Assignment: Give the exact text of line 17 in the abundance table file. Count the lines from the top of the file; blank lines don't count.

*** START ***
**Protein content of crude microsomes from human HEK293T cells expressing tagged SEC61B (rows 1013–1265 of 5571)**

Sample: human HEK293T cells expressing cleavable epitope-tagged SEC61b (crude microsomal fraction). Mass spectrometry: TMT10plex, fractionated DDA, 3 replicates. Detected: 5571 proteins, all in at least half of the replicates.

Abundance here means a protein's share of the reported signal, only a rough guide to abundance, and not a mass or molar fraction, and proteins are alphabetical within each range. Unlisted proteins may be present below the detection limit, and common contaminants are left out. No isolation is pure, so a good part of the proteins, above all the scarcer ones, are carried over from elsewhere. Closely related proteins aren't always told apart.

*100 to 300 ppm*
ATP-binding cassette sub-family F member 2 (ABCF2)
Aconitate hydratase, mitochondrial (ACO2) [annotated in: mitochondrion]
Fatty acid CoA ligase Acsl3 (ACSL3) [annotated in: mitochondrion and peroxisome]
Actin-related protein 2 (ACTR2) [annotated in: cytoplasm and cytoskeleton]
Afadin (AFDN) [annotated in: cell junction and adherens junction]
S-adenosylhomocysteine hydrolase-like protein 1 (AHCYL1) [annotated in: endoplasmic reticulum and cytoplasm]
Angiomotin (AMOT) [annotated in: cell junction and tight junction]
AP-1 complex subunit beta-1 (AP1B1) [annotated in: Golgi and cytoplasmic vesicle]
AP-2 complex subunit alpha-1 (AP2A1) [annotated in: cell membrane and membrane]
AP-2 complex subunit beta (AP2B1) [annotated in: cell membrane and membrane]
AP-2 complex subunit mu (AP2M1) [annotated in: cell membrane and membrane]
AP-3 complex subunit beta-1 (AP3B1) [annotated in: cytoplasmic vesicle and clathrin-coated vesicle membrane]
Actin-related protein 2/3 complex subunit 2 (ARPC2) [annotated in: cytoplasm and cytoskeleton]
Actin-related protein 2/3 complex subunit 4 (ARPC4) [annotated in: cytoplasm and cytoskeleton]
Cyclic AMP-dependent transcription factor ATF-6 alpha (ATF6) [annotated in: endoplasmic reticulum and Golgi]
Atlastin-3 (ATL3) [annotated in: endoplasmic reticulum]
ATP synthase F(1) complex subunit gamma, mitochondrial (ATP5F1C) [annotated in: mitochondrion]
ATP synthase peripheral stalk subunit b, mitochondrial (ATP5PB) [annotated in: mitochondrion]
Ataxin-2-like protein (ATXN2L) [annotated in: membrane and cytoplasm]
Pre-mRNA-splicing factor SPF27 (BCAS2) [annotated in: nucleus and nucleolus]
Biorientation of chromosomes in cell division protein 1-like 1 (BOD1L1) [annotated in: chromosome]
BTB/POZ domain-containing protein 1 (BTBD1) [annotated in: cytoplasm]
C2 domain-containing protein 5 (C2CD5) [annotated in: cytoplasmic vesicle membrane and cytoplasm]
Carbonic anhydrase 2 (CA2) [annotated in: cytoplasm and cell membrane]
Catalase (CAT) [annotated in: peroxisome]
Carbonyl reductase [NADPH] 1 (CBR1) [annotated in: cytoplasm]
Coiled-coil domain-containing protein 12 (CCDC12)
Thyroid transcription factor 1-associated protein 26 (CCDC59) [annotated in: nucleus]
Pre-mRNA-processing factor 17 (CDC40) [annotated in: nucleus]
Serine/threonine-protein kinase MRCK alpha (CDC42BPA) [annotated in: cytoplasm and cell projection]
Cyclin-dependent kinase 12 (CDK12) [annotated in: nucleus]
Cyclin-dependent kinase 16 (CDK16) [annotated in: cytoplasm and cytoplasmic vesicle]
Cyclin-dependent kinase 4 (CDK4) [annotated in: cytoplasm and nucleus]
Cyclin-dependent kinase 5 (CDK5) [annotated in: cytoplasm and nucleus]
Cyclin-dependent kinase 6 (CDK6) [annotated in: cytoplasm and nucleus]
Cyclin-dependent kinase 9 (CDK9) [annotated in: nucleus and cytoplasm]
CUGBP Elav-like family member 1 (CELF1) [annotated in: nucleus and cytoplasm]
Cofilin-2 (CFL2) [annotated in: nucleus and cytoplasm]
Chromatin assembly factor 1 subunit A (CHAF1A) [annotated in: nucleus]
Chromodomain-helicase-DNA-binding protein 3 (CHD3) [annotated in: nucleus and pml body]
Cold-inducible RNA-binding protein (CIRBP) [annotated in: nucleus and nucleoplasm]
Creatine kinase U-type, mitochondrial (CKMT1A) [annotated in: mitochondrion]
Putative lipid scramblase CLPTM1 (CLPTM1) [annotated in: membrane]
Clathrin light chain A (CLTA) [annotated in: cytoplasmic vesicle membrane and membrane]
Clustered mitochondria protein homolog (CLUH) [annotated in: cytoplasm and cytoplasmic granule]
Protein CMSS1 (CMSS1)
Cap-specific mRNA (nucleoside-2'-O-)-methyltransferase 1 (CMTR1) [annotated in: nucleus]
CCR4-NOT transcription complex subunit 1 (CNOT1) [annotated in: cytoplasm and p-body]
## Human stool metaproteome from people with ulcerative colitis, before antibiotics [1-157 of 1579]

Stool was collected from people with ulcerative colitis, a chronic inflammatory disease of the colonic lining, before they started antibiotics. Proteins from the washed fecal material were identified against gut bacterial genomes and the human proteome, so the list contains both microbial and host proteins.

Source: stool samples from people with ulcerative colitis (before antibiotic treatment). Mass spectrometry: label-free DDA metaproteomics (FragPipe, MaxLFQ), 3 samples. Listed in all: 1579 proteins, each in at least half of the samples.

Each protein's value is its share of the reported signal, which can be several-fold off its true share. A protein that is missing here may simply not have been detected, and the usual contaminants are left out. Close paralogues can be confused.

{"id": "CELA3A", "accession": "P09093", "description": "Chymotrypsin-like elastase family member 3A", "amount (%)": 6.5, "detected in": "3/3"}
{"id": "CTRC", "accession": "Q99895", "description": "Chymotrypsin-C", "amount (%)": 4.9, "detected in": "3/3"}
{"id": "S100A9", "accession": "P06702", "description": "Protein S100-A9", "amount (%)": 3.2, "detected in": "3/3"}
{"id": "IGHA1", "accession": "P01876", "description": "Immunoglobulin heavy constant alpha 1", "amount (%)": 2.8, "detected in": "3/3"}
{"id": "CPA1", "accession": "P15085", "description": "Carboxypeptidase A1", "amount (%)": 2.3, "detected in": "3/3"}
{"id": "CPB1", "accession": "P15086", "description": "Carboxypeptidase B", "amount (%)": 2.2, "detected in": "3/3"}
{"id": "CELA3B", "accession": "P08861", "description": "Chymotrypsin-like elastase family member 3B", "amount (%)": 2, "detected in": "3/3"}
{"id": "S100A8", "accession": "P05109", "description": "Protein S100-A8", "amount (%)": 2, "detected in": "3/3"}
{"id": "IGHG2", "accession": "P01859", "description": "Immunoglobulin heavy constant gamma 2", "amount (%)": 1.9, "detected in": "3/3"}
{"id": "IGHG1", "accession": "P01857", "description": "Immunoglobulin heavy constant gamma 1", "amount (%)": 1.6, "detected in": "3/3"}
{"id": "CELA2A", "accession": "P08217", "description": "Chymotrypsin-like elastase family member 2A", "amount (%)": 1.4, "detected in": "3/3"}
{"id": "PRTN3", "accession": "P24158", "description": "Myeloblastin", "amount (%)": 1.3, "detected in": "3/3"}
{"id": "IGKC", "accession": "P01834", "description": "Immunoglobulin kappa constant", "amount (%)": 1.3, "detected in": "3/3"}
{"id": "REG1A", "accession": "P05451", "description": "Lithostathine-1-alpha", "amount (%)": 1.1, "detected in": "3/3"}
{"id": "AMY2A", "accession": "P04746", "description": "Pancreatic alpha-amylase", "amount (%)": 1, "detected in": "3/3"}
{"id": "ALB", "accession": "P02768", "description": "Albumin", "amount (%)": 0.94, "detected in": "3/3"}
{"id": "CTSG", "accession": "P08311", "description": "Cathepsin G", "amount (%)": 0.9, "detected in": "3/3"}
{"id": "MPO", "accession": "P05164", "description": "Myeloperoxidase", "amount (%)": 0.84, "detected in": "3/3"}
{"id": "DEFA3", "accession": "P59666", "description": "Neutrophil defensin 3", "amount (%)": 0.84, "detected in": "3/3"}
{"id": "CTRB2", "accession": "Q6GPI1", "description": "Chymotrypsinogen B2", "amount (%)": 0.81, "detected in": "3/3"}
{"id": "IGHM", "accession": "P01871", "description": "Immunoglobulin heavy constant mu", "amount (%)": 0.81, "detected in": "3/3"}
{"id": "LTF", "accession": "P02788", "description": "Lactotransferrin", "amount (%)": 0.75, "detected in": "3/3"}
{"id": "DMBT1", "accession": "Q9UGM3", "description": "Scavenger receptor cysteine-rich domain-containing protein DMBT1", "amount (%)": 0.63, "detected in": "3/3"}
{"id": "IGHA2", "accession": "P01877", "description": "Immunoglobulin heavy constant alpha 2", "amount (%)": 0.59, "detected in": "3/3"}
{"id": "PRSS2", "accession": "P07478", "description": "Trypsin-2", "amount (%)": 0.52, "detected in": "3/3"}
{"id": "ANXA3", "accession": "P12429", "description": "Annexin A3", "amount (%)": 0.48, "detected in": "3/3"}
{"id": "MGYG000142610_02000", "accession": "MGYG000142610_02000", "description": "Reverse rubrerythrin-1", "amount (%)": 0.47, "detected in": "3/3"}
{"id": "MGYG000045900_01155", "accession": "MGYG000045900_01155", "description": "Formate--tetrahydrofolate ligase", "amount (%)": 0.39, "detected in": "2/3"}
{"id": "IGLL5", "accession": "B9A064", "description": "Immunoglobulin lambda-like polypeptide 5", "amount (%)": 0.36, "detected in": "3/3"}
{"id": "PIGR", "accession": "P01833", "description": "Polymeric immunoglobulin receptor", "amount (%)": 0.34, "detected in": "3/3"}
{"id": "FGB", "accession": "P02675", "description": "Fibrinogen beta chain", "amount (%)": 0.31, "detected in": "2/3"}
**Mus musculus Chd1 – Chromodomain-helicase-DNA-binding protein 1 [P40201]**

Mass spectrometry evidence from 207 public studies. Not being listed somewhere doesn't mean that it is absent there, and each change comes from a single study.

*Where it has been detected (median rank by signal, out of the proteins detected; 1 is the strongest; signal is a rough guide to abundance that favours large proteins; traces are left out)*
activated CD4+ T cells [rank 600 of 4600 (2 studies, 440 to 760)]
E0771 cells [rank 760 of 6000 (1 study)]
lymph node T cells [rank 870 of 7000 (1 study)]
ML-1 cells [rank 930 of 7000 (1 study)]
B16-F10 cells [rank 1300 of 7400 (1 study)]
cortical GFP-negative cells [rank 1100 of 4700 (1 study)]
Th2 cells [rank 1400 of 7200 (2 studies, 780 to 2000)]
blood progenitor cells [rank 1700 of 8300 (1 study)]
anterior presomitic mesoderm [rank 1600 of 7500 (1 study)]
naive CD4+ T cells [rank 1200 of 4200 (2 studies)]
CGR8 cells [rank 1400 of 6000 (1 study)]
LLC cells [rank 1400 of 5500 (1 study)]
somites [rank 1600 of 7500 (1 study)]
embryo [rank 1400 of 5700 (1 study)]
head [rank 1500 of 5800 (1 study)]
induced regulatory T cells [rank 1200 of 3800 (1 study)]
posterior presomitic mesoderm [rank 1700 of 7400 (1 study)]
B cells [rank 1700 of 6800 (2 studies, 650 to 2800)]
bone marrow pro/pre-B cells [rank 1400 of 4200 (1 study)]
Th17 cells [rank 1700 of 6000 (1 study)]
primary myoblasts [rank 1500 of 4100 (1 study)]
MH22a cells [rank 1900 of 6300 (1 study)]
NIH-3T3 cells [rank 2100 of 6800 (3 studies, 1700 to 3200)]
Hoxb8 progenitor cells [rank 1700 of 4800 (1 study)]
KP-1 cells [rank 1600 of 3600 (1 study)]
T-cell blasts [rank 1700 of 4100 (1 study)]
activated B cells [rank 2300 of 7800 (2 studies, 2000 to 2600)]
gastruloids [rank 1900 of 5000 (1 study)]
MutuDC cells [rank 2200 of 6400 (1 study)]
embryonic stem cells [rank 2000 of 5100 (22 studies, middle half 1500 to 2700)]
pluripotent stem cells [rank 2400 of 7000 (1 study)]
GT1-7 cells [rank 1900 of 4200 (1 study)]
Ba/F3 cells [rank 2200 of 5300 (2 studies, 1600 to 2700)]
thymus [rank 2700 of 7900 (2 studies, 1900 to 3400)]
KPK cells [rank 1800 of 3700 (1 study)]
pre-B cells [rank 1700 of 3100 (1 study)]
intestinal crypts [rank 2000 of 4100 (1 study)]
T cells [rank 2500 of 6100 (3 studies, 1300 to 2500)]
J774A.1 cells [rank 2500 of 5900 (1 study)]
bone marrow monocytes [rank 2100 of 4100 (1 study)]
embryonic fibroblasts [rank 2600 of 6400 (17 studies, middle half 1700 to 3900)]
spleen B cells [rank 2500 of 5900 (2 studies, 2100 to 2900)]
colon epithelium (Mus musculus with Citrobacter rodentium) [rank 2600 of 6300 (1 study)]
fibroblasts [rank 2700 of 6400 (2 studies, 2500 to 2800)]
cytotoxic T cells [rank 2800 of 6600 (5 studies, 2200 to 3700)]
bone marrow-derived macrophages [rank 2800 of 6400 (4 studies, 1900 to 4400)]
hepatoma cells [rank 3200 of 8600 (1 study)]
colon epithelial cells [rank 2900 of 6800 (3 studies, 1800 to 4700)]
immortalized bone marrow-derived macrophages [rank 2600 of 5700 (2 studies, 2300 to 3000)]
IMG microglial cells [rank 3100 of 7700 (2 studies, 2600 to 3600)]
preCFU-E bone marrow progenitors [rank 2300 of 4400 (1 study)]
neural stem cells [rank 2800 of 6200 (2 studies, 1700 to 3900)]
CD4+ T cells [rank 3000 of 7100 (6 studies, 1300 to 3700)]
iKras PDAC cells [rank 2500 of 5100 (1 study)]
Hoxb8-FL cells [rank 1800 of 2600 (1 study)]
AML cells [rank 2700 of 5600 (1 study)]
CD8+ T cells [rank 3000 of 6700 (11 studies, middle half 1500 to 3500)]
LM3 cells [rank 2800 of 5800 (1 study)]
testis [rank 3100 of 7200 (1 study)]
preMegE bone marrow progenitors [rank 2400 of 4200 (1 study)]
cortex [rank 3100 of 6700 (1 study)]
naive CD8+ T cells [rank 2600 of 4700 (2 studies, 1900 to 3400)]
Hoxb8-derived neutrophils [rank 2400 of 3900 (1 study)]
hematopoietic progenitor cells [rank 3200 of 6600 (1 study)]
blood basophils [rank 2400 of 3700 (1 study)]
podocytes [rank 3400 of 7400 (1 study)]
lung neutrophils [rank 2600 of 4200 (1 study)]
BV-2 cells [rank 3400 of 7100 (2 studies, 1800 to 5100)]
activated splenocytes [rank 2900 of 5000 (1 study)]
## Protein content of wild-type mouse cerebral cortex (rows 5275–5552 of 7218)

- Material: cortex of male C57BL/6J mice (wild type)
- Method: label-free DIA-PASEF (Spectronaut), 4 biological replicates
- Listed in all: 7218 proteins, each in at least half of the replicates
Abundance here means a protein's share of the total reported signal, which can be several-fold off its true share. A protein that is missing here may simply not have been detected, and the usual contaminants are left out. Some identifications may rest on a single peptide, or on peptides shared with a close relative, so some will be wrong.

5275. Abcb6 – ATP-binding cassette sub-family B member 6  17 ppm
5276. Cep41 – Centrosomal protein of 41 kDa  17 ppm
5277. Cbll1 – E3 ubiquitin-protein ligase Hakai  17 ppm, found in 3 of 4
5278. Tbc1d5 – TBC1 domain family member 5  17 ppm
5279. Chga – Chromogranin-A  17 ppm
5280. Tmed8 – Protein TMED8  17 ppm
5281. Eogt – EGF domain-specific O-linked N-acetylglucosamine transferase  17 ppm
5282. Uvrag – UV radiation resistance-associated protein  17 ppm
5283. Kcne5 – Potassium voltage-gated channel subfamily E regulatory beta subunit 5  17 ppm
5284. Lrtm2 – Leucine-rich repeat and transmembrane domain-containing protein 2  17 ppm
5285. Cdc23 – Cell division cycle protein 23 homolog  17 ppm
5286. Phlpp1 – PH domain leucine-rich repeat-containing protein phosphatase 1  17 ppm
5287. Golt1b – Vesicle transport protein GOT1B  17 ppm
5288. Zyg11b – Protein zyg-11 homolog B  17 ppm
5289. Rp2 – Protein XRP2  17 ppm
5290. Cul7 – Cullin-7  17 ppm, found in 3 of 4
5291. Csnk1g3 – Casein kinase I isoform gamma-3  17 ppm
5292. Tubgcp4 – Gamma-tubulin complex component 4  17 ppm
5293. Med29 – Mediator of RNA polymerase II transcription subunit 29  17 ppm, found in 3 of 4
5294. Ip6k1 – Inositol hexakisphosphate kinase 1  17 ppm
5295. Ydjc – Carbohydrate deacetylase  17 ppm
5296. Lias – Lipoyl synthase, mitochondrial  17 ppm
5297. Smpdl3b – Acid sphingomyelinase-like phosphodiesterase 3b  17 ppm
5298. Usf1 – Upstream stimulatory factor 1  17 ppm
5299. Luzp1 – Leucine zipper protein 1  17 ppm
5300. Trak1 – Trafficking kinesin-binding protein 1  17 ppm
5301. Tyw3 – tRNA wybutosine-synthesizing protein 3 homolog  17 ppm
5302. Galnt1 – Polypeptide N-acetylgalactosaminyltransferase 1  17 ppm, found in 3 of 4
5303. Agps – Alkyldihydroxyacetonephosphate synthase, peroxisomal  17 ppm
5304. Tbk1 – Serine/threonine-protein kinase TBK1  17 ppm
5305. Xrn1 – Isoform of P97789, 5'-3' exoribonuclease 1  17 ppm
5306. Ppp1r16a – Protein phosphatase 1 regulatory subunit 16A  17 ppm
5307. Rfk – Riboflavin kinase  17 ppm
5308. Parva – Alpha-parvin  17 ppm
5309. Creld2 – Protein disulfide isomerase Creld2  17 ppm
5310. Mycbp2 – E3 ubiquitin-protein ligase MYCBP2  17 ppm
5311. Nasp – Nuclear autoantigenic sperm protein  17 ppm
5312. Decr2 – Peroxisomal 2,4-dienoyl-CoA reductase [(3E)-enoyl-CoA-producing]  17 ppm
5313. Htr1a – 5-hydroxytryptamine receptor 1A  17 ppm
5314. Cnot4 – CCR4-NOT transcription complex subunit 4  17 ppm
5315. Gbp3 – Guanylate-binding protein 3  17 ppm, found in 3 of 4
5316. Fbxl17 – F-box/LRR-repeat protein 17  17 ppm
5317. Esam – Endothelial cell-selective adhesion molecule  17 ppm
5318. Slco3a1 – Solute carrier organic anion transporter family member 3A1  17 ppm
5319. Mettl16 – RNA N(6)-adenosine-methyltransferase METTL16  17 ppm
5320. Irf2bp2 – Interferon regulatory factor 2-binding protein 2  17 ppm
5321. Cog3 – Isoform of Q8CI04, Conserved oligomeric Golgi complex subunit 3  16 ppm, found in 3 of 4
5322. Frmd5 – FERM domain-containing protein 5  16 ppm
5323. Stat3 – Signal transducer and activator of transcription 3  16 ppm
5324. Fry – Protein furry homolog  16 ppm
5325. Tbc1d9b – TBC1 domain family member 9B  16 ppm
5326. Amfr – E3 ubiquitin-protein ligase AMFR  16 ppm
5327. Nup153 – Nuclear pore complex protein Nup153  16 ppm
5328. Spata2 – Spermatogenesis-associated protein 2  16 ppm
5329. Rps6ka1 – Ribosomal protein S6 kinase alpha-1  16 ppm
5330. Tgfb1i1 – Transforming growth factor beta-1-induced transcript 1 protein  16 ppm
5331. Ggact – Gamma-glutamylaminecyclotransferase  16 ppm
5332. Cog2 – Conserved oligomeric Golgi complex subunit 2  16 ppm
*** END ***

Actin-related protein 2/3 complex subunit 2 (ARPC2) [annotated in: cytoplasm and cytoskeleton]